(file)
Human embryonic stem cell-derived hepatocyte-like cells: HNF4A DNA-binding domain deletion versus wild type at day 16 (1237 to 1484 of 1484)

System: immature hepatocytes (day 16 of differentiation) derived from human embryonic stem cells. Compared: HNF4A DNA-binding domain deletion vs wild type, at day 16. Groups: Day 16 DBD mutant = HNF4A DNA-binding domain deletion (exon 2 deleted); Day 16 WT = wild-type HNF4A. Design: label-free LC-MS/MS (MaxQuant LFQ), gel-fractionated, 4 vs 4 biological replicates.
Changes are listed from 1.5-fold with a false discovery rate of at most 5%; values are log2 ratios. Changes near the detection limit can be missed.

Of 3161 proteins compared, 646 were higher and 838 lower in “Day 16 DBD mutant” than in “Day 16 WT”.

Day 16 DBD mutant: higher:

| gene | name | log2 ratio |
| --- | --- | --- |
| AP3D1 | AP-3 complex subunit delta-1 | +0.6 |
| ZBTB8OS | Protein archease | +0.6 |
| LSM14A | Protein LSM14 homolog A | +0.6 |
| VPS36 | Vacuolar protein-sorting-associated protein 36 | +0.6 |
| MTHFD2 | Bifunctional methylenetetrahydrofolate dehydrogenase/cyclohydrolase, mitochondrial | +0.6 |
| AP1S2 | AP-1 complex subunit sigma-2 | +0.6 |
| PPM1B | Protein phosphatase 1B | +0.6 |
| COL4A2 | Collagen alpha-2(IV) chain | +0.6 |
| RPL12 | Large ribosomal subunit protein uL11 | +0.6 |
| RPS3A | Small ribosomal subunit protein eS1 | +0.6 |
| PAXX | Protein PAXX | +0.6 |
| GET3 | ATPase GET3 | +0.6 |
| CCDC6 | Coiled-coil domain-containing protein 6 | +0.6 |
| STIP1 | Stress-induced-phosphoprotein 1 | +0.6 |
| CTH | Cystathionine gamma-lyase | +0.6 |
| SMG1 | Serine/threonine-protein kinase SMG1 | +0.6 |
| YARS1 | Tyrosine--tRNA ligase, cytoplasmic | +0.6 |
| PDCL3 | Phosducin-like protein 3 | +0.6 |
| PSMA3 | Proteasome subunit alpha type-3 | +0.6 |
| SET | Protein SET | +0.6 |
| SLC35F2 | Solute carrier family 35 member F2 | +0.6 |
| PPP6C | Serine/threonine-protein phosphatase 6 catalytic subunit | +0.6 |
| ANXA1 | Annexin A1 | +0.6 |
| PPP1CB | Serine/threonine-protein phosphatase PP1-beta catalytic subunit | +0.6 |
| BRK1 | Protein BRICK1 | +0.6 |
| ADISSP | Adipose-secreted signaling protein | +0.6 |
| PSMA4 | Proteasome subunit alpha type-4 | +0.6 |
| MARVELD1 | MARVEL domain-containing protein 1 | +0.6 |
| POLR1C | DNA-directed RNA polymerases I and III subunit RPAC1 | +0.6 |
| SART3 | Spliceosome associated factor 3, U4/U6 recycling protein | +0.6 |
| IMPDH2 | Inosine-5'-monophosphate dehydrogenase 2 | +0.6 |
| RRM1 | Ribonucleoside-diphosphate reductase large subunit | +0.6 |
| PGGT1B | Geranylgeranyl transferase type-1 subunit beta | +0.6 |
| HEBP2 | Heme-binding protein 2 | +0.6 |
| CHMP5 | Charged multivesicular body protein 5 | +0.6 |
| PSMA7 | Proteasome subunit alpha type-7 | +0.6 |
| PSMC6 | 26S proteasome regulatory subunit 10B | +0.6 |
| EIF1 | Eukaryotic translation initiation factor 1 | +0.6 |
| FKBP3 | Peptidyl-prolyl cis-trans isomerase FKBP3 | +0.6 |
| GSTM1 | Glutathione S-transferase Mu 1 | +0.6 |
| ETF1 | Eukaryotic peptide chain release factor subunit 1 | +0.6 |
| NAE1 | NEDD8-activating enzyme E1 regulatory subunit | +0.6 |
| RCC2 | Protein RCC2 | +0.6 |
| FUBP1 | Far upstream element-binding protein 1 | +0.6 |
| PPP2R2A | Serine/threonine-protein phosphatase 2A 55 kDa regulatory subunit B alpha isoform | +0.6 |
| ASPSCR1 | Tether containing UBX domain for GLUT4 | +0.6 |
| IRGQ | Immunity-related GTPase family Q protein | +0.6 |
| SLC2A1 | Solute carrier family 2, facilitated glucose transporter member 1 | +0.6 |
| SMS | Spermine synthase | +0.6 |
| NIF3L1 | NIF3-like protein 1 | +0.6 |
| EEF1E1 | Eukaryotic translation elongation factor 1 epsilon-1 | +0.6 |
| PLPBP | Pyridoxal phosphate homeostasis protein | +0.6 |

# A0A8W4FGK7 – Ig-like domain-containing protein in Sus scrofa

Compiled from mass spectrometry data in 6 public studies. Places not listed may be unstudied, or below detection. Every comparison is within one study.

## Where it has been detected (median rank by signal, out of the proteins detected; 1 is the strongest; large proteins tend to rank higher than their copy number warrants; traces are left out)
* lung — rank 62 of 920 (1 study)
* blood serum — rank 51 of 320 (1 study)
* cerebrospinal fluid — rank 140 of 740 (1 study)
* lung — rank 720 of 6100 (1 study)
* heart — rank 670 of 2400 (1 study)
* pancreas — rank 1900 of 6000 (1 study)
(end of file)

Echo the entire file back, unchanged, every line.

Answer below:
Human embryonic stem cell-derived hepatocyte-like cells: HNF4A DNA-binding domain deletion versus wild type at day 16 (1237 to 1484 of 1484)

System: immature hepatocytes (day 16 of differentiation) derived from human embryonic stem cells. Compared: HNF4A DNA-binding domain deletion vs wild type, at day 16. Groups: Day 16 DBD mutant = HNF4A DNA-binding domain deletion (exon 2 deleted); Day 16 WT = wild-type HNF4A. Design: label-free LC-MS/MS (MaxQuant LFQ), gel-fractionated, 4 vs 4 biological replicates.
Changes are listed from 1.5-fold with a false discovery rate of at most 5%; values are log2 ratios. Changes near the detection limit can be missed.

Of 3161 proteins compared, 646 were higher and 838 lower in “Day 16 DBD mutant” than in “Day 16 WT”.

Day 16 DBD mutant: higher:

| gene | name | log2 ratio |
| --- | --- | --- |
| AP3D1 | AP-3 complex subunit delta-1 | +0.6 |
| ZBTB8OS | Protein archease | +0.6 |
| LSM14A | Protein LSM14 homolog A | +0.6 |
| VPS36 | Vacuolar protein-sorting-associated protein 36 | +0.6 |
| MTHFD2 | Bifunctional methylenetetrahydrofolate dehydrogenase/cyclohydrolase, mitochondrial | +0.6 |
| AP1S2 | AP-1 complex subunit sigma-2 | +0.6 |
| PPM1B | Protein phosphatase 1B | +0.6 |
| COL4A2 | Collagen alpha-2(IV) chain | +0.6 |
| RPL12 | Large ribosomal subunit protein uL11 | +0.6 |
| RPS3A | Small ribosomal subunit protein eS1 | +0.6 |
| PAXX | Protein PAXX | +0.6 |
| GET3 | ATPase GET3 | +0.6 |
| CCDC6 | Coiled-coil domain-containing protein 6 | +0.6 |
| STIP1 | Stress-induced-phosphoprotein 1 | +0.6 |
| CTH | Cystathionine gamma-lyase | +0.6 |
| SMG1 | Serine/threonine-protein kinase SMG1 | +0.6 |
| YARS1 | Tyrosine--tRNA ligase, cytoplasmic | +0.6 |
| PDCL3 | Phosducin-like protein 3 | +0.6 |
| PSMA3 | Proteasome subunit alpha type-3 | +0.6 |
| SET | Protein SET | +0.6 |
| SLC35F2 | Solute carrier family 35 member F2 | +0.6 |
| PPP6C | Serine/threonine-protein phosphatase 6 catalytic subunit | +0.6 |
| ANXA1 | Annexin A1 | +0.6 |
| PPP1CB | Serine/threonine-protein phosphatase PP1-beta catalytic subunit | +0.6 |
| BRK1 | Protein BRICK1 | +0.6 |
| ADISSP | Adipose-secreted signaling protein | +0.6 |
| PSMA4 | Proteasome subunit alpha type-4 | +0.6 |
| MARVELD1 | MARVEL domain-containing protein 1 | +0.6 |
| POLR1C | DNA-directed RNA polymerases I and III subunit RPAC1 | +0.6 |
| SART3 | Spliceosome associated factor 3, U4/U6 recycling protein | +0.6 |
| IMPDH2 | Inosine-5'-monophosphate dehydrogenase 2 | +0.6 |
| RRM1 | Ribonucleoside-diphosphate reductase large subunit | +0.6 |
| PGGT1B | Geranylgeranyl transferase type-1 subunit beta | +0.6 |
| HEBP2 | Heme-binding protein 2 | +0.6 |
| CHMP5 | Charged multivesicular body protein 5 | +0.6 |
| PSMA7 | Proteasome subunit alpha type-7 | +0.6 |
| PSMC6 | 26S proteasome regulatory subunit 10B | +0.6 |
| EIF1 | Eukaryotic translation initiation factor 1 | +0.6 |
| FKBP3 | Peptidyl-prolyl cis-trans isomerase FKBP3 | +0.6 |
| GSTM1 | Glutathione S-transferase Mu 1 | +0.6 |
| ETF1 | Eukaryotic peptide chain release factor subunit 1 | +0.6 |
| NAE1 | NEDD8-activating enzyme E1 regulatory subunit | +0.6 |
| RCC2 | Protein RCC2 | +0.6 |
| FUBP1 | Far upstream element-binding protein 1 | +0.6 |
| PPP2R2A | Serine/threonine-protein phosphatase 2A 55 kDa regulatory subunit B alpha isoform | +0.6 |
| ASPSCR1 | Tether containing UBX domain for GLUT4 | +0.6 |
| IRGQ | Immunity-related GTPase family Q protein | +0.6 |
| SLC2A1 | Solute carrier family 2, facilitated glucose transporter member 1 | +0.6 |
| SMS | Spermine synthase | +0.6 |
| NIF3L1 | NIF3-like protein 1 | +0.6 |
| EEF1E1 | Eukaryotic translation elongation factor 1 epsilon-1 | +0.6 |
| PLPBP | Pyridoxal phosphate homeostasis protein | +0.6 |

# A0A8W4FGK7 – Ig-like domain-containing protein in Sus scrofa

Compiled from mass spectrometry data in 6 public studies. Places not listed may be unstudied, or below detection. Every comparison is within one study.

## Where it has been detected (median rank by signal, out of the proteins detected; 1 is the strongest; large proteins tend to rank higher than their copy number warrants; traces are left out)
* lung — rank 62 of 920 (1 study)
* blood serum — rank 51 of 320 (1 study)
* cerebrospinal fluid — rank 140 of 740 (1 study)
* lung — rank 720 of 6100 (1 study)
* heart — rank 670 of 2400 (1 study)
* pancreas — rank 1900 of 6000 (1 study)